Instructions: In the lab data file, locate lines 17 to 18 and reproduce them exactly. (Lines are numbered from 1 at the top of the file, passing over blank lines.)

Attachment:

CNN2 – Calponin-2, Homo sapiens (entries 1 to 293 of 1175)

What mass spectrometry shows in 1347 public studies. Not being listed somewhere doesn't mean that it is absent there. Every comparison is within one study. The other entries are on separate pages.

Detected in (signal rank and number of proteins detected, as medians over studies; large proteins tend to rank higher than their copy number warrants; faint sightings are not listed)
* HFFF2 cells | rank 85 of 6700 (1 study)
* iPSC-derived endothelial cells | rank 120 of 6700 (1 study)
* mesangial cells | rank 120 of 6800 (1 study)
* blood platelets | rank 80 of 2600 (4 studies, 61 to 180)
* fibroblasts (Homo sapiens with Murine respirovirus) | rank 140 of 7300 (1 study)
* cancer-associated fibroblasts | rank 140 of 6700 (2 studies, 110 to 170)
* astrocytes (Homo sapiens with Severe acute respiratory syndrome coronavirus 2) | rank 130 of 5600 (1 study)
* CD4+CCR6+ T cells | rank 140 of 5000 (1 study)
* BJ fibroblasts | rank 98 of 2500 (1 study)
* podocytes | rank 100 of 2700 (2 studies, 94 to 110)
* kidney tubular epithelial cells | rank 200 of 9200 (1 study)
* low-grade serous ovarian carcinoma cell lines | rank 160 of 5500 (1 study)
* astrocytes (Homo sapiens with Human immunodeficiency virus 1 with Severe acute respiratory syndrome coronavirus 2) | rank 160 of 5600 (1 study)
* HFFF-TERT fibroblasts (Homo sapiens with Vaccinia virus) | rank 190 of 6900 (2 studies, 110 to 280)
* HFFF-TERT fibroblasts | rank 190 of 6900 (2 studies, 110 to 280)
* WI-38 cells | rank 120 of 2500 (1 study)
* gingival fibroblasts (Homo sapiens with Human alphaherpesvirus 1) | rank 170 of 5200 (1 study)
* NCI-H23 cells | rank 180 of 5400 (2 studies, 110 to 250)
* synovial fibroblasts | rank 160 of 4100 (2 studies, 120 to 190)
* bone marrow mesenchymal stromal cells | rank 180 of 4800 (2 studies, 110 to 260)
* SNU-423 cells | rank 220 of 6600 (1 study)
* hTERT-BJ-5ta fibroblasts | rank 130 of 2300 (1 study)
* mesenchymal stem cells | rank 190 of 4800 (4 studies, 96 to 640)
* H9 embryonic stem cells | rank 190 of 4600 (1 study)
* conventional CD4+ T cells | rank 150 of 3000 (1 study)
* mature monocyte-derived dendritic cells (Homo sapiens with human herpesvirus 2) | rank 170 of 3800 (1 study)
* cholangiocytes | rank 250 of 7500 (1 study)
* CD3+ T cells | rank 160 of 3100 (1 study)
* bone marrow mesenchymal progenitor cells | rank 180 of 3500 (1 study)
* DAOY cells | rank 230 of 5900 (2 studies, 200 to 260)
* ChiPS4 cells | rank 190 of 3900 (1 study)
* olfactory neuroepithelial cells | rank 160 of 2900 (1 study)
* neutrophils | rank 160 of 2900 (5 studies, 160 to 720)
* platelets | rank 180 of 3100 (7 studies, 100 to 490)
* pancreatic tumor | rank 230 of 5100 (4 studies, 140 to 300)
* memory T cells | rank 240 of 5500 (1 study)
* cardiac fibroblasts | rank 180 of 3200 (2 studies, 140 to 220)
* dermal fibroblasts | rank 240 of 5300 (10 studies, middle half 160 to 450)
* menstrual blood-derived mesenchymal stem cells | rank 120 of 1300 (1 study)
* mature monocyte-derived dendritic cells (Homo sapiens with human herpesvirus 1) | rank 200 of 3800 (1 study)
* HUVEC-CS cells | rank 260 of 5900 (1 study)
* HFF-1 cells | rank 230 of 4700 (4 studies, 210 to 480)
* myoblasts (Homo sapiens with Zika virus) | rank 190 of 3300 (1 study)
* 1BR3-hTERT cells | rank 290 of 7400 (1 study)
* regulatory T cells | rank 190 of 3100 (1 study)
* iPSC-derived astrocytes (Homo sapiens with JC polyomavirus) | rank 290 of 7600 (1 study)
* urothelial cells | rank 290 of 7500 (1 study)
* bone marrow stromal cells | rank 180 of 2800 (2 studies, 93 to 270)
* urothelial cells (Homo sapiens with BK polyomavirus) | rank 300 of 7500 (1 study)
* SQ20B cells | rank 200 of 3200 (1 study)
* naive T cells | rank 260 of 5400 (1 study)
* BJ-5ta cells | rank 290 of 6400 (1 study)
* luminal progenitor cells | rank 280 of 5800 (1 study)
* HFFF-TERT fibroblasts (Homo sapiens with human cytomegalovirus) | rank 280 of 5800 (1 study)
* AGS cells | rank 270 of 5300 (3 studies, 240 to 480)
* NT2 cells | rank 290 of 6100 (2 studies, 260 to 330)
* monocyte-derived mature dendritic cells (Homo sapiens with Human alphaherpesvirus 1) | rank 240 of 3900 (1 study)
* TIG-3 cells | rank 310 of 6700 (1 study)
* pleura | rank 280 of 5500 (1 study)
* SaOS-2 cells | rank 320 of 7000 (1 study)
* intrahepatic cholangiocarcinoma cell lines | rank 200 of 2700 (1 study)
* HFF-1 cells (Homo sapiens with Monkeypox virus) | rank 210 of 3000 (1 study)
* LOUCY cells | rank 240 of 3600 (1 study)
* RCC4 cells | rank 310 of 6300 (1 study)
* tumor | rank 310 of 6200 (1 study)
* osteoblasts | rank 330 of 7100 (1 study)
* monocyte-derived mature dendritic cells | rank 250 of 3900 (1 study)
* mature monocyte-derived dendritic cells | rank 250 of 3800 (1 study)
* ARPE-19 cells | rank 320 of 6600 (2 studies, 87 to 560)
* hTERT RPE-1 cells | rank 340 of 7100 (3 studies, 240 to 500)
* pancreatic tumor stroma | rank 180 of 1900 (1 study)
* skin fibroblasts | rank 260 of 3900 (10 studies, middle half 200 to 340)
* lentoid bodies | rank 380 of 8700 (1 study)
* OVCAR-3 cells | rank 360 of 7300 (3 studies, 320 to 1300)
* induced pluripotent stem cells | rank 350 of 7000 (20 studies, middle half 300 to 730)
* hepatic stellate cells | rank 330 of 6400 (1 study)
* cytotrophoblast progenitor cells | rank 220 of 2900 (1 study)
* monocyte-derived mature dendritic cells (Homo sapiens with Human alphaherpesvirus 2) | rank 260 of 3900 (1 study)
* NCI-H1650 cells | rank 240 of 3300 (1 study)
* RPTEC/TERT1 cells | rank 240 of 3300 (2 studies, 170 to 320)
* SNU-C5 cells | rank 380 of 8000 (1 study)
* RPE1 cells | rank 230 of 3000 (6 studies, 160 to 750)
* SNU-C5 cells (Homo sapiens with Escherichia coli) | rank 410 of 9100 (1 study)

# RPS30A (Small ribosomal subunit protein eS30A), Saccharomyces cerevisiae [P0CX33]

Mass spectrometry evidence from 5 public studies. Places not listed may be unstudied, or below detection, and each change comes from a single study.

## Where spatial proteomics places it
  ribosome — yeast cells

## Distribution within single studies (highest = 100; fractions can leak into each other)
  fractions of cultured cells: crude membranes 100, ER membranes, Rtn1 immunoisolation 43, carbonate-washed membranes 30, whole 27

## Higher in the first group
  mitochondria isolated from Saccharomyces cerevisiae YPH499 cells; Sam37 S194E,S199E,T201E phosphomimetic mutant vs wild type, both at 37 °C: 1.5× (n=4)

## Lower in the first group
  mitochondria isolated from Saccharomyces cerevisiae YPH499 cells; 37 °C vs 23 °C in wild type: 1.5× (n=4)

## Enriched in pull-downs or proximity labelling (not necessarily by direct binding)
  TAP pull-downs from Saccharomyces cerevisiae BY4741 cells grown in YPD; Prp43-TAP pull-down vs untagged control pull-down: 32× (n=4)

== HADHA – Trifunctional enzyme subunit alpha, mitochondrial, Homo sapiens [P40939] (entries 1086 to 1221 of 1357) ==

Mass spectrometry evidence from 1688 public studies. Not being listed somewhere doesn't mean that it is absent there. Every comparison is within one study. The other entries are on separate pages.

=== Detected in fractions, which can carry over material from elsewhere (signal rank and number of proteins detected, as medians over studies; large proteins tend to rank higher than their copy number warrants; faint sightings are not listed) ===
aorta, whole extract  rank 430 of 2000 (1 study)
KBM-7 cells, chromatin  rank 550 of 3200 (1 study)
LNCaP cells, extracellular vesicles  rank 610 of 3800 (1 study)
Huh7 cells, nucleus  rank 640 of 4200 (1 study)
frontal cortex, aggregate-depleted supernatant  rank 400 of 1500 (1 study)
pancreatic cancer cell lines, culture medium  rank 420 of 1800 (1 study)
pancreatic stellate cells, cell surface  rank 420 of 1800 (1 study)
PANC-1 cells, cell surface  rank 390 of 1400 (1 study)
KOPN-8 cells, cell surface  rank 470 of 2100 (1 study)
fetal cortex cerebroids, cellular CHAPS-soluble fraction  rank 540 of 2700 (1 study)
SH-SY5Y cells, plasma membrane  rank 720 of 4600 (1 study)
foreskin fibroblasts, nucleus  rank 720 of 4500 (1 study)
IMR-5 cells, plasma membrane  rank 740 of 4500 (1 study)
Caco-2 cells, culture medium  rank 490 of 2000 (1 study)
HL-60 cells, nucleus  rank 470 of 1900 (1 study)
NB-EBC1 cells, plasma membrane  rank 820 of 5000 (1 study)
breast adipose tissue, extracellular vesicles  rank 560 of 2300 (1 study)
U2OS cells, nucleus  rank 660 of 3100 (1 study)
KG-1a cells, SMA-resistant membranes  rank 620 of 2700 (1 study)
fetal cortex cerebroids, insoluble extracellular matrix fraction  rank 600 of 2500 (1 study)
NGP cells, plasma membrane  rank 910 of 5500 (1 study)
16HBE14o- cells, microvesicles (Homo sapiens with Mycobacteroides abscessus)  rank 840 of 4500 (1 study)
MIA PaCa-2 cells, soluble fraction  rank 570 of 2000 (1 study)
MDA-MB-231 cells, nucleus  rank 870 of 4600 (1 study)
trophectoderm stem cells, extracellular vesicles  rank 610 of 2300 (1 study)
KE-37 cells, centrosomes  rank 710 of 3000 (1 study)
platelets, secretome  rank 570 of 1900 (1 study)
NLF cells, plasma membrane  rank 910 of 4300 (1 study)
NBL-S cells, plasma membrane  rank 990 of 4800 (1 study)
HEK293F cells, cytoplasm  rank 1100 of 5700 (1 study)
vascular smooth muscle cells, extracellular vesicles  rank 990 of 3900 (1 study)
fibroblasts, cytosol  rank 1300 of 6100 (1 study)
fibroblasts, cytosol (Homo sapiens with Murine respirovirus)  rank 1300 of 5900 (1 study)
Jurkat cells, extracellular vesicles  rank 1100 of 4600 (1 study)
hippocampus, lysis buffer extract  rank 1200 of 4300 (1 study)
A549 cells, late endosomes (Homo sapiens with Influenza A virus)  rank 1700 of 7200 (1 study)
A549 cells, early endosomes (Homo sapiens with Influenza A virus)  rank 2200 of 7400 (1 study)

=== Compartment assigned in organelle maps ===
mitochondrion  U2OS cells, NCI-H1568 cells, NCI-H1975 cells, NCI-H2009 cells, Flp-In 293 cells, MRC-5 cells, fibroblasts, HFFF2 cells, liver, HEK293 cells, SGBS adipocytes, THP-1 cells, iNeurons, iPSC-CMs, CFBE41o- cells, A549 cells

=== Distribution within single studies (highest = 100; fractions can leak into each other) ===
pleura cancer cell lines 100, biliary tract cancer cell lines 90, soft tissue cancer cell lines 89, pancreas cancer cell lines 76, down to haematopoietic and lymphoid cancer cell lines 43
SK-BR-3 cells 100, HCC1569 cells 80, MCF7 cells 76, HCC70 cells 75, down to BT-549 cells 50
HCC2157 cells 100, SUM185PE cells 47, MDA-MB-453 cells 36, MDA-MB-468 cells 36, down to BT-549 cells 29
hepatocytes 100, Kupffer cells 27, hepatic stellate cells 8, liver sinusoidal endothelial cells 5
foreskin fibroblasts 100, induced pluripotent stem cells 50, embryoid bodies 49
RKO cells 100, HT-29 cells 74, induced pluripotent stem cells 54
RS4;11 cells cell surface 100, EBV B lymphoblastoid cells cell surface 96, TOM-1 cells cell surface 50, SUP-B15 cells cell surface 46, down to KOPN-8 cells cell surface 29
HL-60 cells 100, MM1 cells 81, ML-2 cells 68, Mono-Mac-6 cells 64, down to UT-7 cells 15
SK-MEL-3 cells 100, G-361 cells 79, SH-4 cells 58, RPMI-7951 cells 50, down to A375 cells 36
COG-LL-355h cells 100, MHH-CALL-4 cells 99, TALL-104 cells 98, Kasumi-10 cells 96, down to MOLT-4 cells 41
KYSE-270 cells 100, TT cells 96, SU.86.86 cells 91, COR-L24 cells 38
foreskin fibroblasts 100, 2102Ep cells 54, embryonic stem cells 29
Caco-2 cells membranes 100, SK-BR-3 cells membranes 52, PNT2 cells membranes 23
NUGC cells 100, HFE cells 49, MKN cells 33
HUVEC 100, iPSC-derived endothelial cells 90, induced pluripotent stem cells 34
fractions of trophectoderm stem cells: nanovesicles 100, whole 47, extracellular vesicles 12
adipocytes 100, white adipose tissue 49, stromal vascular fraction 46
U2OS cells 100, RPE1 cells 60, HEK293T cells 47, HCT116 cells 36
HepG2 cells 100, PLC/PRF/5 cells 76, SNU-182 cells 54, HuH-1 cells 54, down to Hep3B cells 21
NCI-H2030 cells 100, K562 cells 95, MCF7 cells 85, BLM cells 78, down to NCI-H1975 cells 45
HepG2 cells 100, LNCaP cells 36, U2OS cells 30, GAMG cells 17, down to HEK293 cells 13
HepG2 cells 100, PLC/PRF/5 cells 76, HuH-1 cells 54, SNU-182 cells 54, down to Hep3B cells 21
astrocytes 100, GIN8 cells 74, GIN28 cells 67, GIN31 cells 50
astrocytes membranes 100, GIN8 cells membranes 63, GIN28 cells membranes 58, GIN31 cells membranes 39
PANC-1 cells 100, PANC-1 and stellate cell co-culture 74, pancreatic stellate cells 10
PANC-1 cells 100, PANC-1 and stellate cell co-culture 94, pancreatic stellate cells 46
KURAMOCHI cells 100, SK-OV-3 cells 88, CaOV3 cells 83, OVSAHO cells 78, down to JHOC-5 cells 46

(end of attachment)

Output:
* HFFF-TERT fibroblasts (Homo sapiens with Vaccinia virus) | rank 190 of 6900 (2 studies, 110 to 280)
* HFFF-TERT fibroblasts | rank 190 of 6900 (2 studies, 110 to 280)